Context and challenges
In Tajikistan, a land-locked country of 9 million people situated at the heart of Central Asia, 29% of the population live under the poverty rate (1.9 USD/day).
Most of the country is covered by high mountains and experiences extreme temperatures, from scorching heat in summer (up to 50°C) to extreme cold in winters (-45°C), and very scant precipitations. The large majority of people live in rural areas and largely depend on rain fed agriculture. With more than a million young people living and working abroad (mainly in Russia), households highly depend on remittances and on the feminisation of labour.
The collapse of the Soviet Union in 1991 and the five-year Civil War that followed led to a break-down of the economy, institutions and infrastructure. The resulting lack of access to energy forced people to massively turn to fire wood to satisfy their energy needs, provoking massive deforestation and land degradation. Today, although forests cover less than 5% of the territory, wood still provides 35% to 85% of energy needs in rural areas (USAID, 2017).
With its high glaciers, Tajikistan is the water tower of Central Asia, offering a formidable potential for hydroelectricity. With 280 to 330 sunny days annually and a high level of solar radiations, the country benefits from an infinite potential supply of clean energy. However, Tajikistan is also the country the most affected by climate change in Central Asia. Although the National Development Strategy 2030 makes of hydroelectric development, energy sources diversification and energy efficiency some of its core objectives, the country increasingly turns to the 4.2 billion tonnes of coal buried in its soil to satisfy its energy needs.
Geres in Tajikistan
Geres works in Tajikistan since 2011. Geres Tajikistan is committed to improving people’s access to clean and efficient energy solutions in order to increase thermal comfort, decrease energy poverty and improve livelihoods.
Geres Tajikistan works in the housing/construction sector, which is directly responsible for a significant part of energy consumption and CO2 emissions. An estimated 12,500 individual houses are built every year in the country, while existing ones are often non-insulated. Our actions focus on the development and dissemination of Low-Energy Consumption Houses, energy-retrofitting of individual houses and buildings, and the dissemination of solar passive and thermal insulation techniques. Our activities also aim at increasing access to micro-finance and stimulating the local construction sector.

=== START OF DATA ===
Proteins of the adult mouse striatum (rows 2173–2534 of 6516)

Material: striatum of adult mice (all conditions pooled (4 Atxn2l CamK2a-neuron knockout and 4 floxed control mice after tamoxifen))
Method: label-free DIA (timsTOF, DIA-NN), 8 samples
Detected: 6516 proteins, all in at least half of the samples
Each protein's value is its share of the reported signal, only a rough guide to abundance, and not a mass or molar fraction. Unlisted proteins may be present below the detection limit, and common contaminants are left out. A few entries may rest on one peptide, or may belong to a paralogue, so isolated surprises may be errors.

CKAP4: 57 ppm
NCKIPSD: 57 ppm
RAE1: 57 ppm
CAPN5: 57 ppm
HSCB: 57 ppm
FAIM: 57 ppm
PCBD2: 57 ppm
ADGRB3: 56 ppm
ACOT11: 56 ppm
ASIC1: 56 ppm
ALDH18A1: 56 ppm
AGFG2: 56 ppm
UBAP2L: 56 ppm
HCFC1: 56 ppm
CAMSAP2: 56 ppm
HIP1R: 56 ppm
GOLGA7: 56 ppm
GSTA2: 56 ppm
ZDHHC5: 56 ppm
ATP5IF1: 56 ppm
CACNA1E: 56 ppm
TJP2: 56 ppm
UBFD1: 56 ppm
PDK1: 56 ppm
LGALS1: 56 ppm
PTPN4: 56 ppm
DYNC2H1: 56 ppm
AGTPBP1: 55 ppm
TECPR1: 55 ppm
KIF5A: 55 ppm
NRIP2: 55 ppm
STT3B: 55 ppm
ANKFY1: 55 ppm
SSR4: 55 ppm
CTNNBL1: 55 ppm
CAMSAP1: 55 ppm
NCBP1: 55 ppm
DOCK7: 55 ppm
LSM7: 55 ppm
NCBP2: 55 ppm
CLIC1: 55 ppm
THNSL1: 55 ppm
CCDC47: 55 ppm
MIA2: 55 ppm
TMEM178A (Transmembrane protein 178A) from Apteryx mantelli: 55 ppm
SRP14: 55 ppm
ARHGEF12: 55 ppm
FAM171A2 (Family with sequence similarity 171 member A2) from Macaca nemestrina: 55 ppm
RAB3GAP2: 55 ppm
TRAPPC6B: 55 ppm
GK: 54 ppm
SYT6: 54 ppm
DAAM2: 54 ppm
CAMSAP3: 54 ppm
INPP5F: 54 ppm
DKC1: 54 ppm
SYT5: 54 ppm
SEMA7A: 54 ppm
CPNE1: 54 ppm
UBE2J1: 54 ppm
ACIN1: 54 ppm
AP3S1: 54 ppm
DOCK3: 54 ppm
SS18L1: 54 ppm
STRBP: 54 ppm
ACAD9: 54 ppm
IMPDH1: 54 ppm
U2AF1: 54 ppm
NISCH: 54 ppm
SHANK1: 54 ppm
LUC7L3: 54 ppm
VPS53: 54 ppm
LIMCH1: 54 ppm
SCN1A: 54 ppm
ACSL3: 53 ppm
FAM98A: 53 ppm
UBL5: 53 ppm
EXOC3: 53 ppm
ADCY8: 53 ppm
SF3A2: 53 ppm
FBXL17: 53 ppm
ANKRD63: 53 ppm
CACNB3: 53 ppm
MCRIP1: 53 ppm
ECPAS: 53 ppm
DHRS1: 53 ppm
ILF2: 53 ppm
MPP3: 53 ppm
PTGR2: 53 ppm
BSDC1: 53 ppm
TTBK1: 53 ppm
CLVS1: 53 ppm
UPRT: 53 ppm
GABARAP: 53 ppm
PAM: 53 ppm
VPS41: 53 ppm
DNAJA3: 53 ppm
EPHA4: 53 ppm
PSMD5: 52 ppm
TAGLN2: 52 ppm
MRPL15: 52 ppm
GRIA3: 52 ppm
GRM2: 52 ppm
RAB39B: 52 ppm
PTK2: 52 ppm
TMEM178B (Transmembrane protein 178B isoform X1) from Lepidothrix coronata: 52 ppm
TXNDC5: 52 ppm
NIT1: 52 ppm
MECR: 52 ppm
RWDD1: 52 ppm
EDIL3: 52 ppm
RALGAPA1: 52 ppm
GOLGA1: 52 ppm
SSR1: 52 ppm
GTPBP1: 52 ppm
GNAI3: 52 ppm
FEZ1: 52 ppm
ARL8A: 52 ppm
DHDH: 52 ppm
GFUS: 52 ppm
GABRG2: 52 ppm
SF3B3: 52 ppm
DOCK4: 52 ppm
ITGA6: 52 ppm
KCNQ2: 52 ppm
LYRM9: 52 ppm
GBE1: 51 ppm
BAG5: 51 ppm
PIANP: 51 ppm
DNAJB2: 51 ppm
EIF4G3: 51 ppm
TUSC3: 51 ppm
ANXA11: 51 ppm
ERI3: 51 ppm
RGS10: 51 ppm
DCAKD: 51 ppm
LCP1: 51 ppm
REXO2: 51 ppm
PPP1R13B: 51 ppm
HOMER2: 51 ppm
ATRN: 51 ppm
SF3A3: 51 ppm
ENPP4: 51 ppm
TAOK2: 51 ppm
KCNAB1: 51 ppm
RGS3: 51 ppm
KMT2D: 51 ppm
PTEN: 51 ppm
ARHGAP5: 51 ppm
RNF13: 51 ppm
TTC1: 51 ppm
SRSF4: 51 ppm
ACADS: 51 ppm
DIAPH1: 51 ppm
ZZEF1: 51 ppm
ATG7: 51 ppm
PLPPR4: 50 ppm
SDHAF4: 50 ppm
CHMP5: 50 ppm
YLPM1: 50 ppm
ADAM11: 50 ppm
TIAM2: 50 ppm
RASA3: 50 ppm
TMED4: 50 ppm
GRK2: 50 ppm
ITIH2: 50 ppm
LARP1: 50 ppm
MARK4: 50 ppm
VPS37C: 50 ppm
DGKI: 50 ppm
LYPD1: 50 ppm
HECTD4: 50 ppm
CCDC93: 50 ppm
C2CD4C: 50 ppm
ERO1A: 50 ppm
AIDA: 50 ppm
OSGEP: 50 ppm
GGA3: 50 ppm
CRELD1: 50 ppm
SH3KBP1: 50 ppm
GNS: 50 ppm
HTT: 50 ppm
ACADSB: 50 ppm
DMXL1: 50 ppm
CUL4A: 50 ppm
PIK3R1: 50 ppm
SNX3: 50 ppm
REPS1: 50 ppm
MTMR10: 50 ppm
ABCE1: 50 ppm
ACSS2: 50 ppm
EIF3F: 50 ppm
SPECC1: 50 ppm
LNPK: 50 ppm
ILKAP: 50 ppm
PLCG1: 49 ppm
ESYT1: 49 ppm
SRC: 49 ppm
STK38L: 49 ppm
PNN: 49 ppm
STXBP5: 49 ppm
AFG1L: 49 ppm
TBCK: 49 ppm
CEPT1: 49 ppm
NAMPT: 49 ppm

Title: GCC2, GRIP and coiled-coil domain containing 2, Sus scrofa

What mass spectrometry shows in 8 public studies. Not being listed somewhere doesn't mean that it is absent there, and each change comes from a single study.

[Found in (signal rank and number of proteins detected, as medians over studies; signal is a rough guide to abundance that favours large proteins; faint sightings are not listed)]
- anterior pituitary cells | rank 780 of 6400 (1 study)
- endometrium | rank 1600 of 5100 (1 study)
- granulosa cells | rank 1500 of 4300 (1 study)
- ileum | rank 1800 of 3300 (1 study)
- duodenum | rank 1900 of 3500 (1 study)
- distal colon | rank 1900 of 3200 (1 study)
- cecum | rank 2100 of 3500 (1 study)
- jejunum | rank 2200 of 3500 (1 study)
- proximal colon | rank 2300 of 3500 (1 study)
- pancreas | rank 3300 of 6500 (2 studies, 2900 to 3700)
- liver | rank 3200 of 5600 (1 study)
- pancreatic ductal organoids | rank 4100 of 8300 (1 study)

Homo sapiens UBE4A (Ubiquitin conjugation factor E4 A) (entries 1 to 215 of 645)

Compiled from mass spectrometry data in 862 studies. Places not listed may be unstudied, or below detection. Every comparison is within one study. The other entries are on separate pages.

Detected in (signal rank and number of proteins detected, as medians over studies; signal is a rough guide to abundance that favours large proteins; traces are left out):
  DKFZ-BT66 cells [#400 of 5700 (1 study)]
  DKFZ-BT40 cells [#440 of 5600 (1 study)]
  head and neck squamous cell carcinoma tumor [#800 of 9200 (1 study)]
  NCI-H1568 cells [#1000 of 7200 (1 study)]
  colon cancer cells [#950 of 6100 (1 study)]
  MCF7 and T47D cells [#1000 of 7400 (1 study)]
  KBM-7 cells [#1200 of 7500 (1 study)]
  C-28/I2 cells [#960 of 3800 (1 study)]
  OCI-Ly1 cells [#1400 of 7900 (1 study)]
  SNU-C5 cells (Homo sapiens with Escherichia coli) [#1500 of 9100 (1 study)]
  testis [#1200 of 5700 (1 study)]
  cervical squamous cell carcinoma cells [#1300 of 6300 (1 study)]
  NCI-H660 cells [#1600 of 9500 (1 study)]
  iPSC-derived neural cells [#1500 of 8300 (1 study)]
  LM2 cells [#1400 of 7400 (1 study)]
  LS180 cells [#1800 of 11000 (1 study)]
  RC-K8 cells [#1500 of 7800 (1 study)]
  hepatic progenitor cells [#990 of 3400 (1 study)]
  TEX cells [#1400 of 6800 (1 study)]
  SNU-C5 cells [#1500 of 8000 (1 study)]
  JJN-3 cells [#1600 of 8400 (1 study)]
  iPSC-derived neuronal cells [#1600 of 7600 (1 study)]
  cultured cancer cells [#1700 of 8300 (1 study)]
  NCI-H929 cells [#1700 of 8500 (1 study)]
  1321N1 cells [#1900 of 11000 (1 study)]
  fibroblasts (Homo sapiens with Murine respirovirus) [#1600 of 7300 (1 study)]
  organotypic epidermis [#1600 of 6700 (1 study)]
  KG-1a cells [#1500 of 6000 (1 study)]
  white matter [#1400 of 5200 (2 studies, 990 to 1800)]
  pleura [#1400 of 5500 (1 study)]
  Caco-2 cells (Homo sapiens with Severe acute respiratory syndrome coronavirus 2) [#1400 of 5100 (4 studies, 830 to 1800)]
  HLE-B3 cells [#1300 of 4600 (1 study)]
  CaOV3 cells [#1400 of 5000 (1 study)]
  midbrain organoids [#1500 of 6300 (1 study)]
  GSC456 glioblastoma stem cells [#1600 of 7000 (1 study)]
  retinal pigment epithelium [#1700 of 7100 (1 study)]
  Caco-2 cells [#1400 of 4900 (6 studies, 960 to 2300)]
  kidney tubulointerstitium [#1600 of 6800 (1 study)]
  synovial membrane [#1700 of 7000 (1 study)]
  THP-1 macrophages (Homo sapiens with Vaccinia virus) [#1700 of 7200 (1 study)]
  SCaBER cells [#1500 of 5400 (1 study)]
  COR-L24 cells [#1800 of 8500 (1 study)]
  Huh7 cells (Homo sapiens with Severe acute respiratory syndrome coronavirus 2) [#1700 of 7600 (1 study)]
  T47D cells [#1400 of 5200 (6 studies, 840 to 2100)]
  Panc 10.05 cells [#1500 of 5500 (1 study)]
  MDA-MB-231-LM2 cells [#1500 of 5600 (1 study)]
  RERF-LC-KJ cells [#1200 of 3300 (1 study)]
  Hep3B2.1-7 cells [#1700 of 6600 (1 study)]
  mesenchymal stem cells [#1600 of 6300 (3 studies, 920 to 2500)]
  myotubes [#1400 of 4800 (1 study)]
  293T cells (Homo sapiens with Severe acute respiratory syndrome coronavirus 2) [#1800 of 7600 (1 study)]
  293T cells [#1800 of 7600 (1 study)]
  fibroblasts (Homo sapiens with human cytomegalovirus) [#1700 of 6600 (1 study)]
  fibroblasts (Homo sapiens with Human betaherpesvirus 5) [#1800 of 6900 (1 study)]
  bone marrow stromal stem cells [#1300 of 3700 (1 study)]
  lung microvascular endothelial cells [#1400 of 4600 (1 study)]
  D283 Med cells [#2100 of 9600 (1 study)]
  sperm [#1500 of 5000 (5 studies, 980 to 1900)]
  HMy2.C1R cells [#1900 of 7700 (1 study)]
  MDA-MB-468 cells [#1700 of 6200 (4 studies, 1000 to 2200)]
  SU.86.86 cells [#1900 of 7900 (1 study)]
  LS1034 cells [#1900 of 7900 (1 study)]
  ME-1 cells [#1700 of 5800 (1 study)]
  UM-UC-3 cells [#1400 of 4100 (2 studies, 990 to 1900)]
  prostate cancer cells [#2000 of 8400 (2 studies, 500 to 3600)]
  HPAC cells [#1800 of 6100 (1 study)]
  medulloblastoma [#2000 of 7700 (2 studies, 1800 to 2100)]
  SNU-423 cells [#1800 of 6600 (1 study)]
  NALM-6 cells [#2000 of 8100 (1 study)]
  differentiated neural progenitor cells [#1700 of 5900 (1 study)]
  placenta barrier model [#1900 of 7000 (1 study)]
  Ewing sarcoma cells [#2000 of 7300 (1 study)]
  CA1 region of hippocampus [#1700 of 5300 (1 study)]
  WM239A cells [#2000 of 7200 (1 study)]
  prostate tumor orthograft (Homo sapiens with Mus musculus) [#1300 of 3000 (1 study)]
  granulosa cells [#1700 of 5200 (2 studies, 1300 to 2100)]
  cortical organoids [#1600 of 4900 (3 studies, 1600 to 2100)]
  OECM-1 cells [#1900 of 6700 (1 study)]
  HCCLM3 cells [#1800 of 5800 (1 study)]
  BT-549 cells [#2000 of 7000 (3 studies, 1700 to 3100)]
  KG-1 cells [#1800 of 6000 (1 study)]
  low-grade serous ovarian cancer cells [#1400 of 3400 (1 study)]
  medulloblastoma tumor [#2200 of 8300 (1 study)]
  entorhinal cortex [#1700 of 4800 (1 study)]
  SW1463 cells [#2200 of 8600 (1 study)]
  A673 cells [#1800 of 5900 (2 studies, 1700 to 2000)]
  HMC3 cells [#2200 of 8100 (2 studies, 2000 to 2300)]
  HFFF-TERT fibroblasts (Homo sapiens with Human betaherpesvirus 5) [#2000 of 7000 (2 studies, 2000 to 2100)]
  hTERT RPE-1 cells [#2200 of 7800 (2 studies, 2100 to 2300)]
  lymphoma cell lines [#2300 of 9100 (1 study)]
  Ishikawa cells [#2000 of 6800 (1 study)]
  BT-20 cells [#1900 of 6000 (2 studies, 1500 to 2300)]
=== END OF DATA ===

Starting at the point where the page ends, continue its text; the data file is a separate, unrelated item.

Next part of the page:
In the agricultural sector, Geres has been active since the beginning on the development and dissemination of passive solar greenhouses and bio-climatic cellars. By expanding the cultivation season and enabling the conservation of crops several months after the harvest, these technologies have profound impacts on rural households’ nutrition and livelihoods, especially in mountainous regions. Geres is now working in partnership with Caritas Switzerland to make these technologies available to schools.
Geres Tajikistan is also involved in research activities to develop locally adapted energy linked technologies: improved stoves, locally sourced insulation material, improved bricks, and waste to energy processes. It constantly tries to improve its technologies and approach to propose innovative solutions that are climate adapted and climate compatible.
Geres Tajikistan works in partnership with local communities, universities, local governments, micro-finance institutions and development organisations. The majority of our activities targets vulnerable and female-headed households. In a society in which heating and cooking chores largely accrue to women and farm work and food production is increasingly feminised, our activities directly contribute to women’s livelihoods and well-being. Together, our actions contribute to a development that is fair and compatible with the challenges of a changing climate.
GERES’ PROJECTS IN TAJIKISTAN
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